TiN End Mill

tin-end-mill-003I needed some new end mills as I managed ot break an 8mm one last week – quite frankly I was being heavy handed and had not tightened up some of the traverses as well as I should have. I went online to one of the regular places that I purchase this sort of tooling from arceurotrade.co.uk and saw that they were selling TiN coated end mills at around £2.50 each.

TiN is the chemical abbreviation for Titanium Nitride, a hard ceramic material that is added as a coating to high speed steel to improve wear resistance, for edge retention and corrosion resistance on machine tools.

Review

tin-end-mill-001I′ve been machining a bearing block for my beam engine, a phosphor bronze casting and must admit that it wasn′t going that well. I was using one of my old end mill bits and it really did feel like the edge had gone.

I swapped the end mill for one of the new ones I had just received, 6mm with a 6mm shaft. You can just see the end of the collet with it held in the mill.

tin-end-mill-002The change in the cutting performance was quite frankly remarkable with me being able to double the depth of cut and increase the feed rate.

In addition the finish looked much better. OK, some of this was just down to the fact that it was a new sharp end mill, but do think that TiN coating improved the cutting performance.

Price: approximately £2.50 for a 6mm end mill

Conclusion

Great price and must admit that I wouldn′t buy any milling bits without the TiN coating.

Available at arceurotrade.co.uk

tin-end-mill-004This is an end mill that has had some use on steel and aluminium and you can clearly see the rounding of the edges.

These end mills are widely available from many different online retailers in the UK and are at a very low price and so be prepared to replace them quite regularly.

Updates

Since writing this review I have found that Dormer end mills purchased on eBay are just amazing in terms of quality and effortless cutting. Also, the solid carbide slot drills with TiAlN coating are very impressive in terms of the edge they are able to hold, high speed capability based on higher temperature that they can withstand and as a result the fantastic finish that you get as a result – e.g. Rennie Tools Carbide Slot Drill.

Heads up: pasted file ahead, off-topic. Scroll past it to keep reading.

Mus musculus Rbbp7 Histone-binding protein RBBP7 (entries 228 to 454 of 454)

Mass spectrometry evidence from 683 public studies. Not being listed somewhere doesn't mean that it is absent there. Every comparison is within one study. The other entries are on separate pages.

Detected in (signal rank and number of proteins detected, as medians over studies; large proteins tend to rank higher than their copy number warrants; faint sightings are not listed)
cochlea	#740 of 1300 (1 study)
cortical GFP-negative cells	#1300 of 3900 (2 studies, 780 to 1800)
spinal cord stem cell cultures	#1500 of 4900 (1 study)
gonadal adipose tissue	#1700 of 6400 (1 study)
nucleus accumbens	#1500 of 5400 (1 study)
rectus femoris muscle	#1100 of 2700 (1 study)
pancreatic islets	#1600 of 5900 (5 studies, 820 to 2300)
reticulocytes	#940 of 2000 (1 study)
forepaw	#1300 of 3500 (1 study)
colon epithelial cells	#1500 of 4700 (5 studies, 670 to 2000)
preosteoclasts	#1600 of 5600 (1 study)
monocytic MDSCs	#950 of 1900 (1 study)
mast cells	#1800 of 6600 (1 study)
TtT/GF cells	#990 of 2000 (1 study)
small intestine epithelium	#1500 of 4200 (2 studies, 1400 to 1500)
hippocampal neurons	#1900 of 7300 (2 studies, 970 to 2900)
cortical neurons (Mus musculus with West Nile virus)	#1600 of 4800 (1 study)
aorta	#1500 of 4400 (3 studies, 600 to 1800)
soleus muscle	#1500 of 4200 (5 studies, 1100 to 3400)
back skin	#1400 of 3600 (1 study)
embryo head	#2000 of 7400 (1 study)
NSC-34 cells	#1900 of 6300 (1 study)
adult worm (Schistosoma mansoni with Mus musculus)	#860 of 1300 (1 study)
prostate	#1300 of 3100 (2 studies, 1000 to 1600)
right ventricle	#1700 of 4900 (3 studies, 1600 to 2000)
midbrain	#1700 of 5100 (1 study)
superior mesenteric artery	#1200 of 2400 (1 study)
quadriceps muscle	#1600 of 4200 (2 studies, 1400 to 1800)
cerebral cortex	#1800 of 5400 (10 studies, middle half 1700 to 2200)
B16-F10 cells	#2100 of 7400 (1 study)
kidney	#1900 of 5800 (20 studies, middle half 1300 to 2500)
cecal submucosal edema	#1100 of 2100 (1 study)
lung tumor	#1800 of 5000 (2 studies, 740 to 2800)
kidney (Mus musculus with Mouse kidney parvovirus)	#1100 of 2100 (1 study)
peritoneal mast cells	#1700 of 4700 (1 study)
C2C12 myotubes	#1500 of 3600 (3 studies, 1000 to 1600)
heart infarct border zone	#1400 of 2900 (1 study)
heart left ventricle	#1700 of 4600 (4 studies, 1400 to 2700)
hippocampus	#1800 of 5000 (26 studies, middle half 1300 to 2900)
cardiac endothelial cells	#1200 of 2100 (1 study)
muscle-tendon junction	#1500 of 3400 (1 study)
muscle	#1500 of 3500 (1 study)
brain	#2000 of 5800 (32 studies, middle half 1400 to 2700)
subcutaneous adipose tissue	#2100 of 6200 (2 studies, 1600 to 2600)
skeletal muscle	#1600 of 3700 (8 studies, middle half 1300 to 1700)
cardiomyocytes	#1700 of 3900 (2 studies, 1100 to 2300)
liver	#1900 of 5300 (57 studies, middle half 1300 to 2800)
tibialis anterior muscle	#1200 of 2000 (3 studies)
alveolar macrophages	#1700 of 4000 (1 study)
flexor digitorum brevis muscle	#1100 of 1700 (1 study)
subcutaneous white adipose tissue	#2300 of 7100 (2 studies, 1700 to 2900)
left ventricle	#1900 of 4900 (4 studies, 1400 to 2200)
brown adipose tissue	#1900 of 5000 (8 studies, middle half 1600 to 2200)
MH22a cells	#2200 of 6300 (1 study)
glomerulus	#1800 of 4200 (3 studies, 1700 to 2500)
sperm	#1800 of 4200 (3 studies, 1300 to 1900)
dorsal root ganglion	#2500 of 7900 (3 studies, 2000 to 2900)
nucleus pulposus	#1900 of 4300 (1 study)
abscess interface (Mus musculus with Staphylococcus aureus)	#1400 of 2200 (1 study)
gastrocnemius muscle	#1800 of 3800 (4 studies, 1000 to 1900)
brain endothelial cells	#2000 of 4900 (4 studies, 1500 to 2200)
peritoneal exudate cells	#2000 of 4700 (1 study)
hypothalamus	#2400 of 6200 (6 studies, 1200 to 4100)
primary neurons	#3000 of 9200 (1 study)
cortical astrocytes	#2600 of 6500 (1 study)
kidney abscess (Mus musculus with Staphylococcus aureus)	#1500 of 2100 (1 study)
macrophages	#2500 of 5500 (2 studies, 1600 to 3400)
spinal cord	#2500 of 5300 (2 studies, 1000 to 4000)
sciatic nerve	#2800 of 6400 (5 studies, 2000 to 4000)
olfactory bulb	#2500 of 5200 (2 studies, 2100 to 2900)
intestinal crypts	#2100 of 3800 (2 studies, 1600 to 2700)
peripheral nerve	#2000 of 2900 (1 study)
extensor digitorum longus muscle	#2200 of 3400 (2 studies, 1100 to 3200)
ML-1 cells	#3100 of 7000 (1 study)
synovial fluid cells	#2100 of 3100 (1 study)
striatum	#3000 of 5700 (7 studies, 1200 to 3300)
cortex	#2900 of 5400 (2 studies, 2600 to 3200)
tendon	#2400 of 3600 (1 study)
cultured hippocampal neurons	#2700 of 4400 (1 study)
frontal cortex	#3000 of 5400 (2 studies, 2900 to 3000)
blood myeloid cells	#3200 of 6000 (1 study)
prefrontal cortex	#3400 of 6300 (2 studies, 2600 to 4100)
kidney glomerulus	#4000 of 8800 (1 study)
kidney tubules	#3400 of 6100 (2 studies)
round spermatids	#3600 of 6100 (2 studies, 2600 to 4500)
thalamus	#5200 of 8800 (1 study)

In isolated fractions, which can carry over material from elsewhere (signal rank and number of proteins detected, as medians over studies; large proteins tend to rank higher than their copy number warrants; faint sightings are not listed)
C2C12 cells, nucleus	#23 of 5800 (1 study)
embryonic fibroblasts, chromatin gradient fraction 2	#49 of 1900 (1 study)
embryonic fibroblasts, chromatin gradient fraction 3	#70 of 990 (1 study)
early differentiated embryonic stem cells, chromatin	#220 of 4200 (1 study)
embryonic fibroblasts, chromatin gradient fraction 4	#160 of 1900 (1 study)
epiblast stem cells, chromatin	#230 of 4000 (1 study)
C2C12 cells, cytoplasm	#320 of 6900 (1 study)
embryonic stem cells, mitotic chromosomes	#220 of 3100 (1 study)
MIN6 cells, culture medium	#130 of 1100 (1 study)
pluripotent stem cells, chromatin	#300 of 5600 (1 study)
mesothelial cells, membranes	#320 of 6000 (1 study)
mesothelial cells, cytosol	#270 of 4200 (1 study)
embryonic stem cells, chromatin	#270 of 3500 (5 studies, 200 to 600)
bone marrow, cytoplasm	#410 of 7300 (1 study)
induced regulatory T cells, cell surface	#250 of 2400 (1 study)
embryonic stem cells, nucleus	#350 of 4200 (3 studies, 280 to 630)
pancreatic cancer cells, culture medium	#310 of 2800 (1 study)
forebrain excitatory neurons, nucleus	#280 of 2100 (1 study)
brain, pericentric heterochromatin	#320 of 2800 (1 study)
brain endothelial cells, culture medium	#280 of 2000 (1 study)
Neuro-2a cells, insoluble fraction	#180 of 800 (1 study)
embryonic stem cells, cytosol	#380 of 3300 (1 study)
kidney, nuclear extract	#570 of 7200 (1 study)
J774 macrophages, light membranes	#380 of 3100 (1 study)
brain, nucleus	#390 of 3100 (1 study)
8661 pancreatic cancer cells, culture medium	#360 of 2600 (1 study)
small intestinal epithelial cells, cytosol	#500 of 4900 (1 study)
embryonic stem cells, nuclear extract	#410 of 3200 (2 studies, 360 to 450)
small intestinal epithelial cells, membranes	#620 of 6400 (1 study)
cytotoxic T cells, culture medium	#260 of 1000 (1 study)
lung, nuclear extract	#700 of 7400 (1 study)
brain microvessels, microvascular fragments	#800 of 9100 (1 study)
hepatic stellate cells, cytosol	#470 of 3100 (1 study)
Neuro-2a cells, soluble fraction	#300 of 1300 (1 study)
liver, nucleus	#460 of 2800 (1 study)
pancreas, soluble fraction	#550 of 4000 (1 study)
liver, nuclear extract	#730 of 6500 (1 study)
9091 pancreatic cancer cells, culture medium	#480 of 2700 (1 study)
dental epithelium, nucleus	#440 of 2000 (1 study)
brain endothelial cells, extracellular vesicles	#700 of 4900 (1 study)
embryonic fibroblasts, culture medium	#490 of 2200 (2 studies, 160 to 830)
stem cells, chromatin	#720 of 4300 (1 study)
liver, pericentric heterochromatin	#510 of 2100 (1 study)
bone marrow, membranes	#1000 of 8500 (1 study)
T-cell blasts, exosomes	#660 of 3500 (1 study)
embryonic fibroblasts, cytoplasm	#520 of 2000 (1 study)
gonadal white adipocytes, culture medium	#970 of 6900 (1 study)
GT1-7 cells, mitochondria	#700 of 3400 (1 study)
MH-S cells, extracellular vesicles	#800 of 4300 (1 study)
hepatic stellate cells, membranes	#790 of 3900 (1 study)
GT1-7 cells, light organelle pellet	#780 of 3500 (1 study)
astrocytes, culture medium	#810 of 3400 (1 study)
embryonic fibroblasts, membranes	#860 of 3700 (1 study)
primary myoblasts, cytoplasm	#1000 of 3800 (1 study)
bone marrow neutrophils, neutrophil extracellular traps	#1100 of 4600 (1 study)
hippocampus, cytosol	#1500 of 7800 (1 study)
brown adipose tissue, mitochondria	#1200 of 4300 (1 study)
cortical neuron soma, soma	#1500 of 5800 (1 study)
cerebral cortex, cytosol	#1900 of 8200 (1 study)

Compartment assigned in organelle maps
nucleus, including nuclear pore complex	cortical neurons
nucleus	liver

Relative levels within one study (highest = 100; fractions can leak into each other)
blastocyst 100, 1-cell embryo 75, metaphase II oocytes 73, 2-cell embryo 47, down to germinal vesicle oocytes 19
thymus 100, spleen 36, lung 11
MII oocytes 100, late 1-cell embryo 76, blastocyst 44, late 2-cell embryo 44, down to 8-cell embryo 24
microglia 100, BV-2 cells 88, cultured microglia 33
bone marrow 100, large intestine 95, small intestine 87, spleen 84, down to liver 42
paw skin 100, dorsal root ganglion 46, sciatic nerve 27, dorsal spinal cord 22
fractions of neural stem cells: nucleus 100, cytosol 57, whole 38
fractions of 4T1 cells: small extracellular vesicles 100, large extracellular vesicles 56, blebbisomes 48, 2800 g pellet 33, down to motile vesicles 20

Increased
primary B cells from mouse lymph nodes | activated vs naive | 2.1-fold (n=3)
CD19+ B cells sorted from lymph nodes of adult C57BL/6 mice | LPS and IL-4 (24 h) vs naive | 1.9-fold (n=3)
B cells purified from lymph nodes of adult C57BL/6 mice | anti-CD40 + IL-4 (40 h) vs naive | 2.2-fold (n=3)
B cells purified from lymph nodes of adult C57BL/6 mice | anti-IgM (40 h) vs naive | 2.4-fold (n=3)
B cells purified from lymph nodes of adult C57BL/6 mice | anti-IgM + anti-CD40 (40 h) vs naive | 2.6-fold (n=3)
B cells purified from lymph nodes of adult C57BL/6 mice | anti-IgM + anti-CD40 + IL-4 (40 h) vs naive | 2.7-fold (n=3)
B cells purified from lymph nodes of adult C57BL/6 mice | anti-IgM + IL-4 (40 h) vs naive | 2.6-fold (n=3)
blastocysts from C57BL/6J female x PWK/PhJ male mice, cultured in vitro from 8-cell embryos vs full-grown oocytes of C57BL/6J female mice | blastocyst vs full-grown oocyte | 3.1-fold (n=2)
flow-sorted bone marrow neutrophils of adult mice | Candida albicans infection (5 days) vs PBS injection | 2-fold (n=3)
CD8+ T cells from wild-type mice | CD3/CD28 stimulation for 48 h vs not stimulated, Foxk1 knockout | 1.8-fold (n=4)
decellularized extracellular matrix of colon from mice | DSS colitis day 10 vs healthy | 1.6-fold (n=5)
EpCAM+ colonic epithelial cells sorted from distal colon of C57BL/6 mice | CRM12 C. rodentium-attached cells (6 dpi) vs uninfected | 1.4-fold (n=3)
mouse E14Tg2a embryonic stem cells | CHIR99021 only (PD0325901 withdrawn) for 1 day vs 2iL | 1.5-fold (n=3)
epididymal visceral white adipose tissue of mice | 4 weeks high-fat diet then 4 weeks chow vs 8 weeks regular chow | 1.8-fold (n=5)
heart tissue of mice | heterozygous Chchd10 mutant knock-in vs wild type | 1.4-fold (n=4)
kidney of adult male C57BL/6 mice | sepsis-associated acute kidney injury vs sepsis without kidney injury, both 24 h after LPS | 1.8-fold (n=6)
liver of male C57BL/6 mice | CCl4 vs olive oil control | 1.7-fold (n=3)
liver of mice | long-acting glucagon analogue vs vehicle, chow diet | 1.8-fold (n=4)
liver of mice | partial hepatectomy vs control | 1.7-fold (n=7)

About Nigel 196 Articles
Have been making models since I was around 7 years old and using a lathe from the age of 11, a self taught engineer with a passion for making model engines.

2 Comments

  1. I’ll offer a suggestion about endmills. I’m briefly familiar with your work, from submissions appearing on homemadetools.net. This time, your lathe carriage stop project brought me. Also having a good time bouncing around Glue-it site this Sunday morning. Our scope of expertise [thanks to the internet] is so vast now, I’d warrant the multiplication incalculable. There is no way to envision how else like minds could interact a few dozen, let alone thousands of miles apart. I happen to be a short distance from calculated center of USA.
    Drawing attention to the TiN endmill; though perhaps the pic is staged for convenience. You’ll greatly extend performance gripping the shank closer to the reliefs. Regardless condition of spindle bearings, shortening unsupported distance twixt cutting action and bearings reduces nodding ‘orbit’ of the cutters centerline. Smaller the endmill, greater the benefit. Increased diameter [vs. length] add strength in not exactly linear progression, as percentage of chip clearance increases at a different rate.
    I welcome any exchange of techniques we might enjoy in the future!
    Sincerely,
    Toolmaker51 via homemadetools.net

    • Hello Frederic, thanks for the comment and agree completely. The ability to share what I’m working on and for people comment and offer suggestions is just fantastic – like a very big model engineering club. I have since this article written an article on overhangs: Reduce any Overhangs – mainly to just make people aware of best practices to improve the performance of our machine tools. Please do contribute with comments or posts. Best regards, Nigel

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